Dupont: A shorter 90-degree angle that lays atop a rounded edge for an elegant finish
Mitre: A seamless edge between the top of the countertop and an adjoining stone Creates a specialty edge or a waterfall feature
Quirk: Has an L-shaped cut at the top with a straight bottom edge
French cove: A recessed top edge with a square bottom edge
Because soapstone shapes easily, you can add additional features around your sink. One of the most popular choices is an integrated drainboard, which drains water from washed dishes into the sink.
The least expensive drainboard option is a flat style. Higher-priced options include raised or recessed grooves, and the most costly option is a custom design.
There are three basic types of drainboards:
Traditional: A series of grooves cut deeper as they get closer to the sink. The water runs along these grooves and goes into the sink.
British: A smooth, recessed area with a small lip. The recessed area slopes toward the sink.
European: Similar to the British style in that it’s smooth, not grooved. However, there is no lip—it’s more like a ramp with a slight slope.
Only DIYers with prior countertop installation experience should take on this project. Because soapstone is relatively easy to cut, you’ll need a circular saw. You’ll also need help with lifting and moving the heavy slabs.
The DIY cost for 30 square feet of soapstone countertops will run around $2,850 for materials and supplies.
Otherwise, you should hire a local kitchen and bathroom countertop pro to ensure the job gets done right. Professional countertop installers will come equipped with the necessary tools and materials.
You can expect to pay anywhere from $2,100 to $3,600 for professional installation, including setup, cleaning, sanding, materials, and labor.
There are a ton of benefits to soapstone countertops, including the fact that it’s:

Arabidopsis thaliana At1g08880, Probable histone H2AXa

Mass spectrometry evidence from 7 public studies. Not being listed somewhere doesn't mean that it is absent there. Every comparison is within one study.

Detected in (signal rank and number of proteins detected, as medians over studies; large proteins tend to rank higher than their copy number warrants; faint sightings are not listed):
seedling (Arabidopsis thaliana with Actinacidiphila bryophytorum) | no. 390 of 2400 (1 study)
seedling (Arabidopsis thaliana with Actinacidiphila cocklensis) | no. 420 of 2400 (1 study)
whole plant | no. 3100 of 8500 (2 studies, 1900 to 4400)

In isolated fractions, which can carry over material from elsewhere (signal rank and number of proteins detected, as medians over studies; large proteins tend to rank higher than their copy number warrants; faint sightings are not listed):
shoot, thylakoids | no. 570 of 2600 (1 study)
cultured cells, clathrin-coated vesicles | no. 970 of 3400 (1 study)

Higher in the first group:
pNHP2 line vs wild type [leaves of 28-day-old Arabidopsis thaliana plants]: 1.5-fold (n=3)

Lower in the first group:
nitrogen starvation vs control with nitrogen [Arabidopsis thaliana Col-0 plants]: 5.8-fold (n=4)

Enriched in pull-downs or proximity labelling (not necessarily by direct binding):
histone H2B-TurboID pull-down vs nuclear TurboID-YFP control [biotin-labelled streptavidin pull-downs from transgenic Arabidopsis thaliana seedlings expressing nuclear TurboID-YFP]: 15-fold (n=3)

Does not stain or crack easily
Easy to clean and maintain
Does not require sealing
There are also drawbacks to consider, including:
Only available in a few colors
The upfront cost is higher than other stones
Scratches and chips easily
Visible seams for large countertops
Soapstone darkens over time—developing a rich, deep patina, which could be either a pro or con. Many homeowners love the darkening effect, and they even try to speed up the process by treating their soapstone countertops with mineral oil. On the other hand, homeowners that are not aware of the darkening material may be surprised and consider that a negative.
Soapstone is highly durable and non-porous, making it ideal for kitchen and bathroom countertops. It’s acid-resistant (so you can spill juice and not worry about stains) and heat-resistant (which means you can place hot pots and pans directly on the surface without worrying about burn marks).
It’s also environmentally friendly because soapstone does not require any sealants when installed or for maintenance.
Soapstone is available in a range of light to dark grey hues and blue and green undertones. Like granite and quartz, soapstone is unique and each slab is different. Depending on the thickness of the slab, you’ll see varying degrees of streaks and veining.
With age, untreated soapstone develops a deep patina, which gives it a warm and inviting look.